The journal is an entity associated and founded by the Masters of Public Policy, Administration and Law Student’s Association (MPPALSA) at York University. The goal of this journal is to share and compile high quality literature, exploring conventional and innovative topics and areas of research. JPPAL publishes theoretical, methodological and empirical papers. In addition to publishing peer-reviewed papers JPPAL contains invited papers, book reviews, and short commentary sections.

The inaugural issue of the Journal of Public Policy, Administration and Law marks the team effort of six dedicated individuals who freely volunteer their time and energy to make this first publication possible.

See JPPAL’s first issue here: http://pi.library.yorku.ca/ojs/index.php/jppal/issue/view/1442

Critical Disability Discourse (CDD) is a bilingual, interdisciplinary journal, publishing articles that focus on experiences of disability.

cdd

The journal’s review board consists of over 30 students and faculty members from York University, the University of Toronto, Laval University, McMaster University, and the University of Cambridge. CDD was conceived by, and is managed entirely by, graduate students. Their objective is to create an academic space where graduate students might make valuable contributions to the field of Disability Studies. This journal is meant to facilitate an academic community and to provide a more promising opportunity for people just beginning their careers. Journal topics share in common a dedication to non-discrimination and social justice. It is the intention of the CDSSA to bring disability-related issues to mainstream scholastic conversations by promoting and publishing arguments that critically assess disabling social conditions. Discourse about disability is arguably not taken seriously enough in mainstream academic circles; without theoretical backing, it is difficult to effect social change. For CDD’s team, therefore, the journal might serve as part of a greater effort to bring disability to the table and to redress physical and attitudinal discrimination.

See CDD’s fist issue here: http://pi.library.yorku.ca/ojs/index.php/cdd/issue/view/1440

Submitted by Andrea Kosavic, Digital Initiatives Librarian. Ask her about DI@Y!

YORKwrites highlights the Faculty of Science & Engineering

November 9th, 2009 by cpringi

Faculty, Students, Alumni and Staff were on hand November 3rd at Steacie Science & Engineering Library for YORKwrites 2009.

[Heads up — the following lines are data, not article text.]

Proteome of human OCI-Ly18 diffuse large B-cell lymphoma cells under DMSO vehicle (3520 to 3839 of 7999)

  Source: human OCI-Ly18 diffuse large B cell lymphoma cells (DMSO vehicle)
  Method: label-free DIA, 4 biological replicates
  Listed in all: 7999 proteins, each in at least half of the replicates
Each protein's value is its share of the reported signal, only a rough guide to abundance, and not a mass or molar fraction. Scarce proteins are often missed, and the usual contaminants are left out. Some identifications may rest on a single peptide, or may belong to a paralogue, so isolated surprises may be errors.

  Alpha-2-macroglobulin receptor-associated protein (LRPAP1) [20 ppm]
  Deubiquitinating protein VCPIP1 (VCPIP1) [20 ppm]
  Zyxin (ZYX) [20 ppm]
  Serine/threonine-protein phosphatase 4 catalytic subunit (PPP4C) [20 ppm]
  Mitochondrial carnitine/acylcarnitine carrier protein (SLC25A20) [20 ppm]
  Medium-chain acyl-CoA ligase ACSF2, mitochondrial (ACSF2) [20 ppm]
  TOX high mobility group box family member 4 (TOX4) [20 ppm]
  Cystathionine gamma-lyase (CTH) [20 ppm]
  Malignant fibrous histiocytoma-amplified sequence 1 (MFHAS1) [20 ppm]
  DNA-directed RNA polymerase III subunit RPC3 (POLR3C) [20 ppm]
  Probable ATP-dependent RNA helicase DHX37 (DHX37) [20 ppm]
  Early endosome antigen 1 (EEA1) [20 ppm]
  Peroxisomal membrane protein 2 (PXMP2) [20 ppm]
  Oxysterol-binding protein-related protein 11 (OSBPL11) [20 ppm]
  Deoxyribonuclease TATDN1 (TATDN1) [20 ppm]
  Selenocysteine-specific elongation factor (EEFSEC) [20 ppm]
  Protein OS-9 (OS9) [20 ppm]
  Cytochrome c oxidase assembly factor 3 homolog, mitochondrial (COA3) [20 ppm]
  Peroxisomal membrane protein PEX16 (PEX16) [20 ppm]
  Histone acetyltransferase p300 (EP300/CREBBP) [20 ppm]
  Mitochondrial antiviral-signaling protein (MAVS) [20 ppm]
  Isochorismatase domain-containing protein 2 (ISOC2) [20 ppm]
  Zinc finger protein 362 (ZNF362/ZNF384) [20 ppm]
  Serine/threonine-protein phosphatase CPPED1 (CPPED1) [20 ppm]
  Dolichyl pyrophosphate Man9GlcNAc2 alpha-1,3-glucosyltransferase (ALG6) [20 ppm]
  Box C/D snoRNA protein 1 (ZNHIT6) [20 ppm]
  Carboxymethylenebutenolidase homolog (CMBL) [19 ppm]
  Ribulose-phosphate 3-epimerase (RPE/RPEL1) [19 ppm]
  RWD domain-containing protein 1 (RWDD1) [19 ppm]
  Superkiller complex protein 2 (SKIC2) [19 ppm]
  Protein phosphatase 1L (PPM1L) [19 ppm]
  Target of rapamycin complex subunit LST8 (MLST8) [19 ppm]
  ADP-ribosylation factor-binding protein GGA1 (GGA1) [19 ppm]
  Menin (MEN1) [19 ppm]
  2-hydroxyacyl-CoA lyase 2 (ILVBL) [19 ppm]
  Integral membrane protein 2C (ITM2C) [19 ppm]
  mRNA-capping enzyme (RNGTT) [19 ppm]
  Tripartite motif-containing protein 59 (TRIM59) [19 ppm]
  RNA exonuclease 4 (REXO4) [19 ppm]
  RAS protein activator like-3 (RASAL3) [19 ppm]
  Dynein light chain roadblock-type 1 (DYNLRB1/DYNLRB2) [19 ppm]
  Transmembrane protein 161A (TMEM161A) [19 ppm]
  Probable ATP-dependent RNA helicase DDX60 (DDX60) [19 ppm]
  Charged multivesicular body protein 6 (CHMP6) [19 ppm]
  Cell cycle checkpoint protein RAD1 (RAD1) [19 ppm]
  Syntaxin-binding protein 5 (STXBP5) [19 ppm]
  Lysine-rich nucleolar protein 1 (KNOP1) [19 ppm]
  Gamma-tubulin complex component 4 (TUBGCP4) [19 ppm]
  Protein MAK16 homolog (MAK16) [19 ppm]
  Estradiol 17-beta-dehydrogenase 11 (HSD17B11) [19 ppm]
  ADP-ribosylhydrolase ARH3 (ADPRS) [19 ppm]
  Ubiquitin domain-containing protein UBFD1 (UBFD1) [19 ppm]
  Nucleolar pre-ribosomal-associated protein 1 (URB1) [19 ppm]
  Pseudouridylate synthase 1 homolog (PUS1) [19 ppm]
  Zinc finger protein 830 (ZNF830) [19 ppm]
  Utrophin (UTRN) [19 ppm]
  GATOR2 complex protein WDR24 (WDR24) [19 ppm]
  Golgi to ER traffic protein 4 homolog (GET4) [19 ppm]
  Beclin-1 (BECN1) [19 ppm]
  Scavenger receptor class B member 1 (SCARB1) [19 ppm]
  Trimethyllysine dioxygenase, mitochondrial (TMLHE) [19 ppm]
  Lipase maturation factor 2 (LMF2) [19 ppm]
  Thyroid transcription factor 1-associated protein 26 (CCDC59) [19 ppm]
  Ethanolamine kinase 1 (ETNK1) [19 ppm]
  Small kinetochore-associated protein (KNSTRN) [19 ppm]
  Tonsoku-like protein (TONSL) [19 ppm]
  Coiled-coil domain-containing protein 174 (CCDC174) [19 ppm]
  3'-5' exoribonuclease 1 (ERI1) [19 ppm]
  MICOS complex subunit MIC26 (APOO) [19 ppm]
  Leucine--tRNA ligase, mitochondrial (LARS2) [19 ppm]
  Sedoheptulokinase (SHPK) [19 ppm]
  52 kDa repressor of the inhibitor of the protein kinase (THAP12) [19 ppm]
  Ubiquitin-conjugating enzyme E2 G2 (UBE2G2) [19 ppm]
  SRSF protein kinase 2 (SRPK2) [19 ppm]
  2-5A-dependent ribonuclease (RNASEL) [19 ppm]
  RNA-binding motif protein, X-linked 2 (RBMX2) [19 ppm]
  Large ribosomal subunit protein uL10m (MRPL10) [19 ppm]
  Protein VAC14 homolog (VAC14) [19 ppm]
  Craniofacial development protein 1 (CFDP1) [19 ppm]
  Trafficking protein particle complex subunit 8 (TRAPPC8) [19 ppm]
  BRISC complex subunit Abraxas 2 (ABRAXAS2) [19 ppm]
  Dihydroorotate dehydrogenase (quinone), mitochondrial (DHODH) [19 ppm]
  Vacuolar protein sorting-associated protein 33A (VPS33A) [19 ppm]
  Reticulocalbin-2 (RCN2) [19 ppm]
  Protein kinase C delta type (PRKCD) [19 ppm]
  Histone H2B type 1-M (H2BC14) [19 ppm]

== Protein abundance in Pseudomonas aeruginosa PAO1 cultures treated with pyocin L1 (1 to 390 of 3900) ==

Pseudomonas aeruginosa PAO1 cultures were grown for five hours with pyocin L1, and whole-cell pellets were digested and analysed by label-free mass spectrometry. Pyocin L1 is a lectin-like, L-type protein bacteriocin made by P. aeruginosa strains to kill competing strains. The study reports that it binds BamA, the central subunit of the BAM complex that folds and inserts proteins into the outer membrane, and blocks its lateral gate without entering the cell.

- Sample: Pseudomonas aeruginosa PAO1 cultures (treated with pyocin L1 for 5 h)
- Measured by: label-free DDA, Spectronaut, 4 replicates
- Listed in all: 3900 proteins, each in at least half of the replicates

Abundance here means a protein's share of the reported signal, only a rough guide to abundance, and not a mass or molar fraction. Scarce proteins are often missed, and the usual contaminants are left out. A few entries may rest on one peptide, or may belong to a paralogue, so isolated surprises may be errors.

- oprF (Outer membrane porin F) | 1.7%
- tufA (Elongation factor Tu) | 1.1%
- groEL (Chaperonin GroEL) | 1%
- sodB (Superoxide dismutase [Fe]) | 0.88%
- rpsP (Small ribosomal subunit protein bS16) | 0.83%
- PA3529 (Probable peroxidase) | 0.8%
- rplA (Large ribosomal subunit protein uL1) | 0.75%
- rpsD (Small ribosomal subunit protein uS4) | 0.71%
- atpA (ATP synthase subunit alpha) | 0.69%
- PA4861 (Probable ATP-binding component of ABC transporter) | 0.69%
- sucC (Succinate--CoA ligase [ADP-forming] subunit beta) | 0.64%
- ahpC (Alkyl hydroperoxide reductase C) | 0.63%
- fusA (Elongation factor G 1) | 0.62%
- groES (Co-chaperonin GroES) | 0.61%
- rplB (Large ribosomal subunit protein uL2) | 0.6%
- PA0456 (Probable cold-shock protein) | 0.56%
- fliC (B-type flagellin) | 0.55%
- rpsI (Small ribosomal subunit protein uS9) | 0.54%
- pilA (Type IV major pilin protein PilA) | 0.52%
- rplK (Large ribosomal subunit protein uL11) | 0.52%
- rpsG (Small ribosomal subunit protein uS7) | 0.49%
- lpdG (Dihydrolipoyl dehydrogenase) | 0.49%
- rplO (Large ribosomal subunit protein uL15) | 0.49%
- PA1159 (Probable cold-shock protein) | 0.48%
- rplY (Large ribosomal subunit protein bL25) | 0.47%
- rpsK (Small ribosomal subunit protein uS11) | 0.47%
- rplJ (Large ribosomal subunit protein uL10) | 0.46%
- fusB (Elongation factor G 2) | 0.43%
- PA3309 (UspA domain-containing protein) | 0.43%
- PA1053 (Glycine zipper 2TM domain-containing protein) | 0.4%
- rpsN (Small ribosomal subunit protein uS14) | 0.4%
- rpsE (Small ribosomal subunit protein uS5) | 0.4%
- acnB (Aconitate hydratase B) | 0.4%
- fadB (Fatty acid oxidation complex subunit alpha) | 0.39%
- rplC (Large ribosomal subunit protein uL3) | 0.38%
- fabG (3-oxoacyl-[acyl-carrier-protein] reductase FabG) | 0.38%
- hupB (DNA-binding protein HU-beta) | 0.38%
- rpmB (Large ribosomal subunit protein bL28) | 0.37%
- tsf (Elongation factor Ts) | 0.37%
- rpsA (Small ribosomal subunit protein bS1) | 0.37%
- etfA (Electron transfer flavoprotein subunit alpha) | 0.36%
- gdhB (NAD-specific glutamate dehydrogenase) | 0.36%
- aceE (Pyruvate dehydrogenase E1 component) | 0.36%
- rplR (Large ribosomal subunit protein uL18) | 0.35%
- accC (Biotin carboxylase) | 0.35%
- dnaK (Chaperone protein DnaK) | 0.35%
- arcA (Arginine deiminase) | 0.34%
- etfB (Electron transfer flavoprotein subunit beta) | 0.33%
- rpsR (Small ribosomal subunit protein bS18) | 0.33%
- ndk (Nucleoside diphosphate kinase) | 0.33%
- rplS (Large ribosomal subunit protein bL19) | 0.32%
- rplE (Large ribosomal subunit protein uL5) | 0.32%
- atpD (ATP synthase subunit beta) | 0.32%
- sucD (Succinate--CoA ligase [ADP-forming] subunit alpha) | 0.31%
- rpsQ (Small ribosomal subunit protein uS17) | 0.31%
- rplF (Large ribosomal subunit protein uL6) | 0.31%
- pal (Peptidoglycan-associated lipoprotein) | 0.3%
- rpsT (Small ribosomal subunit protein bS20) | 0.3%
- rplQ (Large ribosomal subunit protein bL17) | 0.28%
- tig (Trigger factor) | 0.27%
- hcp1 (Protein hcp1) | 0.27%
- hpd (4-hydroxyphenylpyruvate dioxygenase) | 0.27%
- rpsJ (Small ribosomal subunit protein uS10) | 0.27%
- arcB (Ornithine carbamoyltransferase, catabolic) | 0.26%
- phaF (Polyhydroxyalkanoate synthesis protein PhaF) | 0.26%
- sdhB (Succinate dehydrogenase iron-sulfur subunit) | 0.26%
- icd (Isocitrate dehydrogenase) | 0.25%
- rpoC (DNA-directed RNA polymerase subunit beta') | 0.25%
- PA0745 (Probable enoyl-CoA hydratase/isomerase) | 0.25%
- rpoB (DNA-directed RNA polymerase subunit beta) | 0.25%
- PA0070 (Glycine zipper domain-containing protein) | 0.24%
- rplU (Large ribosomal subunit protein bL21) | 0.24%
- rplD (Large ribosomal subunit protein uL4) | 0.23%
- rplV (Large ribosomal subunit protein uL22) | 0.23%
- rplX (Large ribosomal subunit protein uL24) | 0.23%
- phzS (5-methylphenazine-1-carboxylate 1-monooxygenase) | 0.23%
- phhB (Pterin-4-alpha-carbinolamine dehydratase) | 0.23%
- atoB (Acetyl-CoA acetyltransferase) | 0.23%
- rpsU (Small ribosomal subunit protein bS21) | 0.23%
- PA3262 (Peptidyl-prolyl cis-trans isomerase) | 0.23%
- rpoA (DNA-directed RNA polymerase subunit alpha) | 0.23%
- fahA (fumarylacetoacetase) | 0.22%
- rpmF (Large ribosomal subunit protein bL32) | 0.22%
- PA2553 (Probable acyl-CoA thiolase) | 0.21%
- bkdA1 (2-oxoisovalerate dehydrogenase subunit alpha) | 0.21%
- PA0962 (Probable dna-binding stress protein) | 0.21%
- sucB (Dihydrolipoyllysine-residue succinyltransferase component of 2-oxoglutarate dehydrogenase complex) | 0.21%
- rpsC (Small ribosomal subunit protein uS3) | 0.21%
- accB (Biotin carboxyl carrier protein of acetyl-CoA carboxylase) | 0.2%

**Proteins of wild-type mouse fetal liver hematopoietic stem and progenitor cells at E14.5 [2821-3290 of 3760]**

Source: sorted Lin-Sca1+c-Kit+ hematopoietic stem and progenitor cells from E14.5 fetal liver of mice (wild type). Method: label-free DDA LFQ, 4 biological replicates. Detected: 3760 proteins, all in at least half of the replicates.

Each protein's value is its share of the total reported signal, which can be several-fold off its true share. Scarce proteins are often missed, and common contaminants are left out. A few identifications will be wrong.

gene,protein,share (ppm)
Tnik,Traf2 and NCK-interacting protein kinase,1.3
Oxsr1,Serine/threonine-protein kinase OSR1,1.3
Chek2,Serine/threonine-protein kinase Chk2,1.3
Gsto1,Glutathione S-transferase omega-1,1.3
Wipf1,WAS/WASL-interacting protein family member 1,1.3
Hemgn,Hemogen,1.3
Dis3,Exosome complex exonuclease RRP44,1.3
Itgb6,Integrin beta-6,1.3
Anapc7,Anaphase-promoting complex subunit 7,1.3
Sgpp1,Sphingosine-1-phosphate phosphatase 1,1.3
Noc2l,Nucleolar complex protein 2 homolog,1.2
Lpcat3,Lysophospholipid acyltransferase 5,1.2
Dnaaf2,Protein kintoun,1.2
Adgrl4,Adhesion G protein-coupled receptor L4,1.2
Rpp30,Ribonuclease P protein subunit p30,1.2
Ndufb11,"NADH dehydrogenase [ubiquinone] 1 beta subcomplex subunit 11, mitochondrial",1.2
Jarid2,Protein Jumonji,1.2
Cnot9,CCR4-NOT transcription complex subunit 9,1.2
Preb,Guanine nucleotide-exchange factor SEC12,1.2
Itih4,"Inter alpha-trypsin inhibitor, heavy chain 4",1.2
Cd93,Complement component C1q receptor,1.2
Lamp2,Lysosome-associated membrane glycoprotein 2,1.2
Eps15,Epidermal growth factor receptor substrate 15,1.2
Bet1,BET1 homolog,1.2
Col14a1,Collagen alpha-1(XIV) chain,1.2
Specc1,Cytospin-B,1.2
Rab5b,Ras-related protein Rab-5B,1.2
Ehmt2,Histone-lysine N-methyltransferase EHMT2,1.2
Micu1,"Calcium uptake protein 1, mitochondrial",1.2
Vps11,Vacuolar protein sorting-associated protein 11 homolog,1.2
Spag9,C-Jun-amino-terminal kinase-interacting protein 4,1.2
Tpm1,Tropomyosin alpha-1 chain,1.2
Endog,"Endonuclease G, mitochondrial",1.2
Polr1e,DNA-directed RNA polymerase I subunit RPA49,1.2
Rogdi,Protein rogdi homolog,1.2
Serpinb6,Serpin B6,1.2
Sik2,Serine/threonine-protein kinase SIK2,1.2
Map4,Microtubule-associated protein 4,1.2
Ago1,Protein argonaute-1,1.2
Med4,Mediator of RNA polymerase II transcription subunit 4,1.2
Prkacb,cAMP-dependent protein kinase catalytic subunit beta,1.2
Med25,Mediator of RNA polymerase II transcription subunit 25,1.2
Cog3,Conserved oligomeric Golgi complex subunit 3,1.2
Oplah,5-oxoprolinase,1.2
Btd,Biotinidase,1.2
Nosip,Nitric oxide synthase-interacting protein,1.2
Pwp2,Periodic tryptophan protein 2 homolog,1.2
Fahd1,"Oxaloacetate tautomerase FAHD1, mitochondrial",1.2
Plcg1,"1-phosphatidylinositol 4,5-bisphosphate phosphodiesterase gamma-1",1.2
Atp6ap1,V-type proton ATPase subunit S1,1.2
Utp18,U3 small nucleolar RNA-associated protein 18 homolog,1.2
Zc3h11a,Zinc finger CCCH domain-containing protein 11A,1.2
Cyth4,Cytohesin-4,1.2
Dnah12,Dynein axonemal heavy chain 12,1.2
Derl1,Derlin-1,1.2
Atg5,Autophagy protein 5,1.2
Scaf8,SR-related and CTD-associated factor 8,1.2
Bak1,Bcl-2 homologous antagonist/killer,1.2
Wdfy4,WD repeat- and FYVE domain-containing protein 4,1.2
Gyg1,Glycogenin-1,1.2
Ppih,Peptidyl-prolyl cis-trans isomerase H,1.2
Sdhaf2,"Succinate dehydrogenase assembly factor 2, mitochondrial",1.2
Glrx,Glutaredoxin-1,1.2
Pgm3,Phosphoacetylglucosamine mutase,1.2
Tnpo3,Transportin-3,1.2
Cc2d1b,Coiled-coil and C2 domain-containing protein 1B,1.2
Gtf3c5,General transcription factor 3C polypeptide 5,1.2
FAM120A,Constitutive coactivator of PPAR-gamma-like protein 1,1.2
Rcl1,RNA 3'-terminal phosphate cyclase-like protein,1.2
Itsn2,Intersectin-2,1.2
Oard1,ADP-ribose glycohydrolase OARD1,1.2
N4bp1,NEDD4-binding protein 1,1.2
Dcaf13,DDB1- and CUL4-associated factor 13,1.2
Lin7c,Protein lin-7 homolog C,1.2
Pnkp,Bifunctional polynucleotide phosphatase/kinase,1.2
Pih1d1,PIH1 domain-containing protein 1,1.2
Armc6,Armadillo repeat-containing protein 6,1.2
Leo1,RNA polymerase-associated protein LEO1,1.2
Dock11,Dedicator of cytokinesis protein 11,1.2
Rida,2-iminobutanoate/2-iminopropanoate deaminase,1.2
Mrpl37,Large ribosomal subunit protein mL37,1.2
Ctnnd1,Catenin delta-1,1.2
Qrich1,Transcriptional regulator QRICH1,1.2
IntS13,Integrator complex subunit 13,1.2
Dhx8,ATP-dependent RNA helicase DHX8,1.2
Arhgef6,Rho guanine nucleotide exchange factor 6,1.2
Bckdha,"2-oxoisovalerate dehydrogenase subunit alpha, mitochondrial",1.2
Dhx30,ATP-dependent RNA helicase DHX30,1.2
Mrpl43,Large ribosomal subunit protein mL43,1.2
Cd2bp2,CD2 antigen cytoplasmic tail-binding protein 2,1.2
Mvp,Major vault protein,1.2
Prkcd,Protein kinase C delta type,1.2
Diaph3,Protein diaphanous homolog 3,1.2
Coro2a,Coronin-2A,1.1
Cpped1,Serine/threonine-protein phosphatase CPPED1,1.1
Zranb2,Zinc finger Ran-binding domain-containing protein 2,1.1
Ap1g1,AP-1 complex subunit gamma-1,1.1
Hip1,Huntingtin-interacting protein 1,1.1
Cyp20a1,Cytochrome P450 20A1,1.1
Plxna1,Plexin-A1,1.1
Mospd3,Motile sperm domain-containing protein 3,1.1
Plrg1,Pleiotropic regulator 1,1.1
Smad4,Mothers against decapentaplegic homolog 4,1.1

President Mamdouh Shoukri, Dean Walter Tholen and AVP Research Michael Siu were present to congratulate those whose output raises the profile of York University.

As a special treat, David Clink from the Bronfman Business Library read from his book of poetry, “Eating Fruit out of Season”.  Professor Paul Delaney provided the Toast to the Authors with his usual flair. Check out the story, pictures and video here.

We would like to thank everyone who played a part in YORKwrites in 2008 and 2009.  The reception was just a small part of the work that has been going on behind the scenes!

Christina

YORKwrites salutes All York Creators and Innovators today!

November 3rd, 2009 by cpringi

This it it – the YORKwrites reception happens this afternoon from 4 – 6 p.m. in the lobby of Steacie Science & Engineering Library.

  • the work of Yorks Faculty, Students, Staff and Alumni will be featured
  • York-Authored books will be available for purchase
  • York Libraries Scholarly Communications group will be on hand to discuss YUL services for authors
  • live music, refreshments

Speakers:

President and Vice-Chancellor,  Mamdouh Shoukri
Dean of the Faculty of Science and Engineering,  Walter Tholen
AVP Science & Technology,  Michael Siu
Author,  David Clink
Director of Division of Natural Sciences,  Paul Delaney

Yorkwrites salutes Kim Echlin

October 7th, 2009 by cpringi

York alumna Kim Echlin′s third novel, The Disappeared, has been named one of five books on this year’s Scotiabank Giller Prize short list.

see the Yfile story

Yorkwrites salutes Jeff Edmonds (Computer Science)

September 9th, 2009 by cpringi

Jeff Edmonds’ wide-ranging algorithm research projects have produced an extensive list of published papers, journals, technical reports, and, in 2008, a textbook for his intermediate algorithms course.

Edmonds, a member of the Computing Theory Group at York, did not set out to write a textbook… see the full profile

YORKWrites Salutes Transnational Legal Theory